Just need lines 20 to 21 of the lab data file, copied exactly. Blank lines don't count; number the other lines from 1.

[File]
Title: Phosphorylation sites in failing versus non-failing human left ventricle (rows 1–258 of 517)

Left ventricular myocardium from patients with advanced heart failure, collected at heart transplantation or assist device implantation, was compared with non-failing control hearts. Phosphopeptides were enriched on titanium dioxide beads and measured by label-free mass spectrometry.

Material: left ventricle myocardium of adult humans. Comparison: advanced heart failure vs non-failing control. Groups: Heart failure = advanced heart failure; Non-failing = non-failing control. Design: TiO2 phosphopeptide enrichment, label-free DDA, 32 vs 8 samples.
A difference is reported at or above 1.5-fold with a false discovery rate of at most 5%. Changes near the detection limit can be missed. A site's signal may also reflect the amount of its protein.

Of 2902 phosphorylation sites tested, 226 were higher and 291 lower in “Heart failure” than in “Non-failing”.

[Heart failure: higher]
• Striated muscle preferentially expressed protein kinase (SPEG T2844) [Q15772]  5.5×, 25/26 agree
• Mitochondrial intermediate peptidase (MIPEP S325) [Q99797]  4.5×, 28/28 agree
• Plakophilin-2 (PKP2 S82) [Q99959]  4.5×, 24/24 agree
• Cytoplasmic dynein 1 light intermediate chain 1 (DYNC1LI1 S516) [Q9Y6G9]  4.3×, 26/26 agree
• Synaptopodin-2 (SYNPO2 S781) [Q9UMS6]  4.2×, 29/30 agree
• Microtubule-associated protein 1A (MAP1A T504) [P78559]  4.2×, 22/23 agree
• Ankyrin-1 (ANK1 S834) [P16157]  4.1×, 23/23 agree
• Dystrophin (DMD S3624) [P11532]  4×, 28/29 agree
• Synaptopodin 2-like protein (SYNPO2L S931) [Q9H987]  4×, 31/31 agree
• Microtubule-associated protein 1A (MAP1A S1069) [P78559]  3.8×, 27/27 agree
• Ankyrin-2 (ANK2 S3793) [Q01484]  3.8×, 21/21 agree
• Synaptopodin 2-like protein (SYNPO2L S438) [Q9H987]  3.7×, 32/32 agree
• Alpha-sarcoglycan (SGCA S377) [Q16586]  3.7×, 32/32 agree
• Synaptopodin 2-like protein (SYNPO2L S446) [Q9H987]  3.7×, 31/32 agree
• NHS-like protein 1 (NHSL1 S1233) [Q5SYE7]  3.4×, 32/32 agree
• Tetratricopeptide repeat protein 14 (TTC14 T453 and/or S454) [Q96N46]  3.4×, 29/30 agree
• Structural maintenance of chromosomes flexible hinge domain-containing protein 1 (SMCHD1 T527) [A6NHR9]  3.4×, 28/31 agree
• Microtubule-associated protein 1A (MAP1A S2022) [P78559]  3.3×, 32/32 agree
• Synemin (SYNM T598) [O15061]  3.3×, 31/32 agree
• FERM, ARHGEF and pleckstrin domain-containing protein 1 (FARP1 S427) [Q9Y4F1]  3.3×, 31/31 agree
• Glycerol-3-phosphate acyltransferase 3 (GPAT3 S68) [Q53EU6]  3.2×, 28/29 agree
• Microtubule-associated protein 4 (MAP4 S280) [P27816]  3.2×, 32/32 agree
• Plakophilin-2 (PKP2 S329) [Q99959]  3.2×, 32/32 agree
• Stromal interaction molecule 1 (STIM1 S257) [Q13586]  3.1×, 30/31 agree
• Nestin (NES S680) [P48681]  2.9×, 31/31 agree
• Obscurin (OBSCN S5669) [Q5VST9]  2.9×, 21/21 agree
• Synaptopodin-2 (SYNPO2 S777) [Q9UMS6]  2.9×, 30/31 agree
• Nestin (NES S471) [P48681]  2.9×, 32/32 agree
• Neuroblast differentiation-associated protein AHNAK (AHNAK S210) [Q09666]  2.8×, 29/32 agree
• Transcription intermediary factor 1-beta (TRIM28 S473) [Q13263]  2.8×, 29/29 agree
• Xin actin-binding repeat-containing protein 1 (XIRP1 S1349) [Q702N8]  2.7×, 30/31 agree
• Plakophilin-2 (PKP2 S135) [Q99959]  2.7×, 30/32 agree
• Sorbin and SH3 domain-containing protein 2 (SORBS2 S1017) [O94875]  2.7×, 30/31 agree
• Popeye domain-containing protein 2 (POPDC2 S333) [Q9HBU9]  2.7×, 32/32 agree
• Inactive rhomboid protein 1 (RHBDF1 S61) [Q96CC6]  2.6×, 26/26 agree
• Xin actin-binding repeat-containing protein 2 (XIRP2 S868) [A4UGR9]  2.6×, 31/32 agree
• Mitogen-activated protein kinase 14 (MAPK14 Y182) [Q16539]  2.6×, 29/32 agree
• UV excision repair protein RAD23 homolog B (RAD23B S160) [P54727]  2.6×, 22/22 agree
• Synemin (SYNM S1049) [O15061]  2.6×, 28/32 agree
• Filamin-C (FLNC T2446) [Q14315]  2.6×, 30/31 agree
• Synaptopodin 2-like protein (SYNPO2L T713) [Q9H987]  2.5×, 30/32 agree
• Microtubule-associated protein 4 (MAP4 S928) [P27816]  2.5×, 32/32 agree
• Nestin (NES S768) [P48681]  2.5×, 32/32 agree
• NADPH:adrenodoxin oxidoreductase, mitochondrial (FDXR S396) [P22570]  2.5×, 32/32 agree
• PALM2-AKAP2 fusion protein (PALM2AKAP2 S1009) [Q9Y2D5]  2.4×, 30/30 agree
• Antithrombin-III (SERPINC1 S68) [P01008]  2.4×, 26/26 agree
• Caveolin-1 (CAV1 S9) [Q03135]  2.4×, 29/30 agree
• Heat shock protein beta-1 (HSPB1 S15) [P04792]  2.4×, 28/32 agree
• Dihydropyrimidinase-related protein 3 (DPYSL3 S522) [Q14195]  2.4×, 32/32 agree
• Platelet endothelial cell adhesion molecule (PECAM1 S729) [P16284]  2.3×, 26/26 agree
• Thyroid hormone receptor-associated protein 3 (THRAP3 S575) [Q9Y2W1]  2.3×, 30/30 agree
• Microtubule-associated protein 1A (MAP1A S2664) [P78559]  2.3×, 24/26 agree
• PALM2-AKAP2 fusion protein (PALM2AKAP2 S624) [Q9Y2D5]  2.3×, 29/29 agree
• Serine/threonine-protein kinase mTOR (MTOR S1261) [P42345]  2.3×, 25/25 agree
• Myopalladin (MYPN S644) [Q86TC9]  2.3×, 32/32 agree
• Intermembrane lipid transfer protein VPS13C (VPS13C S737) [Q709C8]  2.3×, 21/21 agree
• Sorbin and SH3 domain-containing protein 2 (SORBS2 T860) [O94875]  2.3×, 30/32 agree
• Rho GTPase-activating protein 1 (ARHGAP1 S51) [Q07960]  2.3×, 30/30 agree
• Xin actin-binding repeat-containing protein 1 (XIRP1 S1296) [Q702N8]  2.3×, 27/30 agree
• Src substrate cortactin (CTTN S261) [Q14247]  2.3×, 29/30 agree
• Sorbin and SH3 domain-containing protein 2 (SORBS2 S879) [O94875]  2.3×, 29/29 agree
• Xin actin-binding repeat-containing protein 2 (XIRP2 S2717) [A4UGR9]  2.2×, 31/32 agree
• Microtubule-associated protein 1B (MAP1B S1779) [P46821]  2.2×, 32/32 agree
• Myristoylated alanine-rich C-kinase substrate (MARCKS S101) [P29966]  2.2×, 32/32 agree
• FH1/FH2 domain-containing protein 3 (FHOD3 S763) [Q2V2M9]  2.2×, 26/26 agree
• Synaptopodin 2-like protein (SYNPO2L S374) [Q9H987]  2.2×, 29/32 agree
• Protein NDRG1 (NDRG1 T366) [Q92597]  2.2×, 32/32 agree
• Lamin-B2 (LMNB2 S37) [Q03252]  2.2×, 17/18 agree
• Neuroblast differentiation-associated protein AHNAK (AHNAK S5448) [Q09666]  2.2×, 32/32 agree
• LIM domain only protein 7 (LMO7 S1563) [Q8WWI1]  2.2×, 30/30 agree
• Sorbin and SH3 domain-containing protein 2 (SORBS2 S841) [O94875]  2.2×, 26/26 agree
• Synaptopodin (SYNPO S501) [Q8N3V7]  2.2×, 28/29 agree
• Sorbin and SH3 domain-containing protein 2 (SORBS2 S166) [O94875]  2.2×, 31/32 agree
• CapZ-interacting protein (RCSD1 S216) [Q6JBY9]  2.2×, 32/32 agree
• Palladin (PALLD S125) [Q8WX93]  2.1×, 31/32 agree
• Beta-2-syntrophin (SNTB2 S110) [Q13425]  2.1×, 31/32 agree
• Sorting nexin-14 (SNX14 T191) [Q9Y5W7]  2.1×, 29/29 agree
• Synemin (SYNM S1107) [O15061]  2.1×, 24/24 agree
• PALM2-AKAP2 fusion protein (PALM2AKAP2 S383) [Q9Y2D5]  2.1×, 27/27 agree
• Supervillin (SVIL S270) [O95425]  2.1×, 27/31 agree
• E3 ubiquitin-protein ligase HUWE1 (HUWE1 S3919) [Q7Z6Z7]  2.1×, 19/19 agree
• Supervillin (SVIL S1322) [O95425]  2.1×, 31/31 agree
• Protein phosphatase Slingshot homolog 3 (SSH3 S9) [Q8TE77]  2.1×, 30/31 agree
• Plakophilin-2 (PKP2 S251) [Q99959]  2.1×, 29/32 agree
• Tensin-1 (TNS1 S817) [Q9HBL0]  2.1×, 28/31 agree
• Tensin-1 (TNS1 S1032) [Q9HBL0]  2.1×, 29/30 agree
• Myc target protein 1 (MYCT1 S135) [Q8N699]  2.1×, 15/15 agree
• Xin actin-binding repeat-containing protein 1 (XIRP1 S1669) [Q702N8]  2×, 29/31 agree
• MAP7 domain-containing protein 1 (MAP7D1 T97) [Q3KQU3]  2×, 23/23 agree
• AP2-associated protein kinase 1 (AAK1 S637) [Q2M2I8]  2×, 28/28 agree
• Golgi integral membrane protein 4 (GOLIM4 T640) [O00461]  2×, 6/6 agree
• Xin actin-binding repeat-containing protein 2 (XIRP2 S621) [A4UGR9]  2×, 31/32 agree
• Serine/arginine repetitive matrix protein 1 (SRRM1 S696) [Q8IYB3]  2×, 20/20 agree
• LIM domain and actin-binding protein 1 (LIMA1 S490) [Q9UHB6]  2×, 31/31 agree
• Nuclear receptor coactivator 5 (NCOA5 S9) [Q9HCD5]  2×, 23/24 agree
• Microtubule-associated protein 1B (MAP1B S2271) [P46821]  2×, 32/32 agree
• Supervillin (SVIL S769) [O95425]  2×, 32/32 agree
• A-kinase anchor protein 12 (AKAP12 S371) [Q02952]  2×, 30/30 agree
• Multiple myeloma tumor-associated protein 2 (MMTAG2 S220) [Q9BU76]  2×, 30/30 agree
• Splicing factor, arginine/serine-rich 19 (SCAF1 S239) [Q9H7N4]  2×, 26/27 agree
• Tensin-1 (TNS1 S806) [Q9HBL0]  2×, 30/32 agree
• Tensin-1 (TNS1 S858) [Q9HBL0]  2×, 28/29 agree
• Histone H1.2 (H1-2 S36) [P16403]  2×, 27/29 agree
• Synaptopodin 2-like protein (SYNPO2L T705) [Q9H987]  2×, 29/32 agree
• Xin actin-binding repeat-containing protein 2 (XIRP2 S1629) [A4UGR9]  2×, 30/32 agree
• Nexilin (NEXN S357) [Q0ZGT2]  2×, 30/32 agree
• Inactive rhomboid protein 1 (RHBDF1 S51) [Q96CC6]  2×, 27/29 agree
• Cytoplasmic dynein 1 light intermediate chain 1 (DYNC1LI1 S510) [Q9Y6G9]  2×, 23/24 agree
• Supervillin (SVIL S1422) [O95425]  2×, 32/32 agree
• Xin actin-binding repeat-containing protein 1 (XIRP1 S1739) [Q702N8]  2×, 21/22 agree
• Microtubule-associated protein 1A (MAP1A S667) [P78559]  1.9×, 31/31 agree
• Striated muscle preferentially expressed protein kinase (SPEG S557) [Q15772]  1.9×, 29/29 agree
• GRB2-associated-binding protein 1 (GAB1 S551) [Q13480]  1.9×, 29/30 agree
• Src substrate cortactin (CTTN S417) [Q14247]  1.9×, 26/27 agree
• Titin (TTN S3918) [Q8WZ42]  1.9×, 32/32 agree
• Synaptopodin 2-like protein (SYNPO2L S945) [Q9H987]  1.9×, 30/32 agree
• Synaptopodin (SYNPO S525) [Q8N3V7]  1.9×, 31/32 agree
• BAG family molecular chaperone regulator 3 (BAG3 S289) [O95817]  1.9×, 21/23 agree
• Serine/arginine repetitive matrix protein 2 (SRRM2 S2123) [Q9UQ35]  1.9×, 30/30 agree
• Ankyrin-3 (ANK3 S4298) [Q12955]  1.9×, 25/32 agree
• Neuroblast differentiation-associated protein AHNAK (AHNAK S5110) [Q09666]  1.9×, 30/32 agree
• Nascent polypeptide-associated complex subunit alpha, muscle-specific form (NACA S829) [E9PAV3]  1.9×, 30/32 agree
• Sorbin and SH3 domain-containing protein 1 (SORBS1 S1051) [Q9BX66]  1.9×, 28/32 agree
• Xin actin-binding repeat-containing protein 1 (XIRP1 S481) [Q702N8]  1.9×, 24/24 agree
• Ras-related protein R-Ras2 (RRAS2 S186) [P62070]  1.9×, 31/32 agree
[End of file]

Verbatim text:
• Synaptopodin 2-like protein (SYNPO2L S446) [Q9H987]  3.7×, 31/32 agree
• NHS-like protein 1 (NHSL1 S1233) [Q5SYE7]  3.4×, 32/32 agree